In this page, I decided to put a short review of some of the books I own and I enjoy reading. I think it is a good thing to recommend books you like to other people, because if you do, not only you show your appreciation for the hard work their authors put into them, but you also enable other people to go and buy the books and share this pleasure with you.


Robo Sapiens, Evolution of a New Species

by Peter Menzel and Faith D'Aluisio

This is the first book I ever bought in relation to robotics and I absolutely loved it. It contains stunning pictures, taken by Peter Menzel, that embrace gracefully interviews by a number of robotics pioneers written by Faith D'Aluisio.

I recommend this book as the perfect gift for anyone you know that is into robotics or science in general.

The Art of Electronics

by Paul Horowitz and Winfield Hill

This is a valuable reference book that teaches you how electronic circuits work. Just take your time to study any of the topics covered in the book and you will be satisfied.

This is the second edition and a third one is currently in the writing, that will cover all the latest developments in the field.

Robot Builder's Bonanza

by Gordon McComb and Myke Predko

While thumbing through the book the reader dives in the world of hobby robotics. The authors give you some insight on the issues you need to consider when building a robot from scratch.

If you like quick and dirty solutions, or if you are a Basic Stamp user, you will like this book. Sadly, I am not, so I only use this book as a general reference.

Robot Building for Beginners

by David Cook

I believe David Cook did a superb job in both of his books. It takes an absolute beginner in a step by step journey to build a simple robot and have lots of fun while doing it.

You don't need to have any prior knowledge in electronics, the author explains everything you need to know.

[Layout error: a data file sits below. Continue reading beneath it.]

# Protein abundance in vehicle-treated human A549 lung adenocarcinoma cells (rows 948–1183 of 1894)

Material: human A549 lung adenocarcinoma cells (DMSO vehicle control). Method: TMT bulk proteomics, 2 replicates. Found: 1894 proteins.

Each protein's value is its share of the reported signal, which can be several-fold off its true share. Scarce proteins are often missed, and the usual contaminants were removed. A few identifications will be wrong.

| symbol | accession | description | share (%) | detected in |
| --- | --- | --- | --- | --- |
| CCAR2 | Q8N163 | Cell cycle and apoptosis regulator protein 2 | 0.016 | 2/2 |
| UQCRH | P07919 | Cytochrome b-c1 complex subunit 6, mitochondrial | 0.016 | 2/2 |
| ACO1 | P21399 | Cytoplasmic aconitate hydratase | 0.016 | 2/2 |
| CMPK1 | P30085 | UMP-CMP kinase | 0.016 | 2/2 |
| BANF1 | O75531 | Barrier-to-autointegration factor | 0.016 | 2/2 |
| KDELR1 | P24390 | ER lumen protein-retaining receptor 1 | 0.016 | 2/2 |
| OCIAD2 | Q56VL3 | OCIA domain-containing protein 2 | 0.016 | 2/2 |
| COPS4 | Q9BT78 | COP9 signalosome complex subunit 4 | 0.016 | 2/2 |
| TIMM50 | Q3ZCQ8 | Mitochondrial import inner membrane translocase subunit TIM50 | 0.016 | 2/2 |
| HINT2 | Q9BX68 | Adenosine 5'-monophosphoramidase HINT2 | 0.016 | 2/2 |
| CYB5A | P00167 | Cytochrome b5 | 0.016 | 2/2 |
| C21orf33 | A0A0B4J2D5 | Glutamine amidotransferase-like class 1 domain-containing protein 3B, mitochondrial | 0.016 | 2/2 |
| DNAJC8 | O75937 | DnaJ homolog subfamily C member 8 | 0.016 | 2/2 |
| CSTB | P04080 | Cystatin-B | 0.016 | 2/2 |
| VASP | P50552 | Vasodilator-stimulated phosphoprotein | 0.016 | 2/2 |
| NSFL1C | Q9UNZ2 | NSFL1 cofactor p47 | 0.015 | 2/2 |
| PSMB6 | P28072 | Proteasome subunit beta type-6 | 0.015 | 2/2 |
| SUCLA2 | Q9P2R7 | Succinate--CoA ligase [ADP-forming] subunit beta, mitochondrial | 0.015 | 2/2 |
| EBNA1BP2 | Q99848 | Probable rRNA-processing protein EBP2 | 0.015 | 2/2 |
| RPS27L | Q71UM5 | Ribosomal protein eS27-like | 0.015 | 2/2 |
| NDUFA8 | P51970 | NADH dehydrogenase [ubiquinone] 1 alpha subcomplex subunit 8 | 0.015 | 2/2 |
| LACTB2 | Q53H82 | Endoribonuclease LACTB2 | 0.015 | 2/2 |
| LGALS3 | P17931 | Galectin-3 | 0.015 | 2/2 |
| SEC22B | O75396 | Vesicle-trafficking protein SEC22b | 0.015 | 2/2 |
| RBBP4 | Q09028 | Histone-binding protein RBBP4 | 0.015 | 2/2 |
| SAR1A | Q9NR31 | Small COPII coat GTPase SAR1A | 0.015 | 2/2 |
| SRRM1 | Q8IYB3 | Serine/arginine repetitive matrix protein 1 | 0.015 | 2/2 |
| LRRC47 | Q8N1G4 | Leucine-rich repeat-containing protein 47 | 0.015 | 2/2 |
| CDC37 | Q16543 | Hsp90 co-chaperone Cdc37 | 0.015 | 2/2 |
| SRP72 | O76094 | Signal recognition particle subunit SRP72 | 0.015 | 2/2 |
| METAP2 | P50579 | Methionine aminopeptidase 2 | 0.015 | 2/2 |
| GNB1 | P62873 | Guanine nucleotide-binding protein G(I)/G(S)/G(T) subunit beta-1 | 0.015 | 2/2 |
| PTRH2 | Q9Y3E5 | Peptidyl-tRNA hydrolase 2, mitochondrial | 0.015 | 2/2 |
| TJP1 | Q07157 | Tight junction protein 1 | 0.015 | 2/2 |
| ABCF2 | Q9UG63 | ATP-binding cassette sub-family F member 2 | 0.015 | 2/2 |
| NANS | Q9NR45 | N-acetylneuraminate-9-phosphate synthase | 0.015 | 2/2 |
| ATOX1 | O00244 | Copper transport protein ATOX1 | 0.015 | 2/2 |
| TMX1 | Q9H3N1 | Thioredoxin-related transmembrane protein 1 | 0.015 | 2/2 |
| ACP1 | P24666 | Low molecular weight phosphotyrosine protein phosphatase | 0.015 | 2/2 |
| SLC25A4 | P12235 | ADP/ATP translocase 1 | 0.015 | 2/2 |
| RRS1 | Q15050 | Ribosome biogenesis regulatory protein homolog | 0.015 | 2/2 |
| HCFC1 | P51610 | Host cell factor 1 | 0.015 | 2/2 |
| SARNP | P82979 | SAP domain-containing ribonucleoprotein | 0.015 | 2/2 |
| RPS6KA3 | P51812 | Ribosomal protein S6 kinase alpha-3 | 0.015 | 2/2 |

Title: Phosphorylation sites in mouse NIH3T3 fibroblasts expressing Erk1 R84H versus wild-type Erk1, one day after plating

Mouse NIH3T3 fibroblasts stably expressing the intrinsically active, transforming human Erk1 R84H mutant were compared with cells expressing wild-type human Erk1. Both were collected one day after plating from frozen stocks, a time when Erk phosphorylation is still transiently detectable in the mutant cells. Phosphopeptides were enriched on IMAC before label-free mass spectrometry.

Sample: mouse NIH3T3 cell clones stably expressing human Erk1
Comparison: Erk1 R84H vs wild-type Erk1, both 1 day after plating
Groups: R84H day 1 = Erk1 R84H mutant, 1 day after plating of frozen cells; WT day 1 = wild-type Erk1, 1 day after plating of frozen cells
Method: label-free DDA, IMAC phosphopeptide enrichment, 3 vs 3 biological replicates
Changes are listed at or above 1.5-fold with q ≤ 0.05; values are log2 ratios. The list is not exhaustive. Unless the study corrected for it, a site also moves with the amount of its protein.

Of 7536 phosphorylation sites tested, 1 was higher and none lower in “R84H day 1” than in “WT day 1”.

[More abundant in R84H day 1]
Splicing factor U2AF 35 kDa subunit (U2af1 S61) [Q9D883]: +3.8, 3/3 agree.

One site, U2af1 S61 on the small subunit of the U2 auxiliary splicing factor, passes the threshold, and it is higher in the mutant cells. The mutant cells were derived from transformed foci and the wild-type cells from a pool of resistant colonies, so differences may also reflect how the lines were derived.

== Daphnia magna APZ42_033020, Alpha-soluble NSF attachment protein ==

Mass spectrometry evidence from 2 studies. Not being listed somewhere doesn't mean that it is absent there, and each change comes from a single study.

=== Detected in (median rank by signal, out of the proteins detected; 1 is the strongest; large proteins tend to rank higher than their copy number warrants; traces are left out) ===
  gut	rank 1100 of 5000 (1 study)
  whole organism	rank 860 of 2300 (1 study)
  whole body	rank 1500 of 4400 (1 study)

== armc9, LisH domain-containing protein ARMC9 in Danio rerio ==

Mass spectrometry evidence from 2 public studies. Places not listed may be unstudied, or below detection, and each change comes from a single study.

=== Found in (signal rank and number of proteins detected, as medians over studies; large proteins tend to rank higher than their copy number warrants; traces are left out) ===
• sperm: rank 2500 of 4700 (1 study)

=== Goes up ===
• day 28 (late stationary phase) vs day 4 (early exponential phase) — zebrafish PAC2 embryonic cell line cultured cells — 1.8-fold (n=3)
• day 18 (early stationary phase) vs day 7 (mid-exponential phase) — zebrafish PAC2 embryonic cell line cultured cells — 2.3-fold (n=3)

Intermediate Robot Building

by David Cook

In this follow up book, Cook takes you further by showing all the standard circuits hobbyists use to power and control their robots.

He also introduces you to microcontroller programming, different types of sensors and gives you a great deal of tips and tricks for all the types of robots hobbyists usually like to build.

Practical Electronics for Inventors

by Paul Scherz

This is an attractive electronics book. Packed with figures, tables and drawings, it covers all the topics a hobbyist would like to find in a book with the word practical in its title.

However, the sad thing about this book is that it contains a great deal of errata, like if it was never proofread before publishing, so keep that in mind.

Junkbots, Bugbots & Bots on Wheels

by Dave Hrynkiw and Mark W. Tilden

A truly marvelous book on what is known as BEAM robotics. It shows how you can recycle your junk hardware to create life-like mechanisms.

It only took me a few days to go from cover to cover, while prototyping a couple of the projects the authors tutor you to build.

I must tell you, even by just thumbing throught the book you feel the urge of hacking your broken electronic devices and create a new, sometimes even obscure, form of robotic art.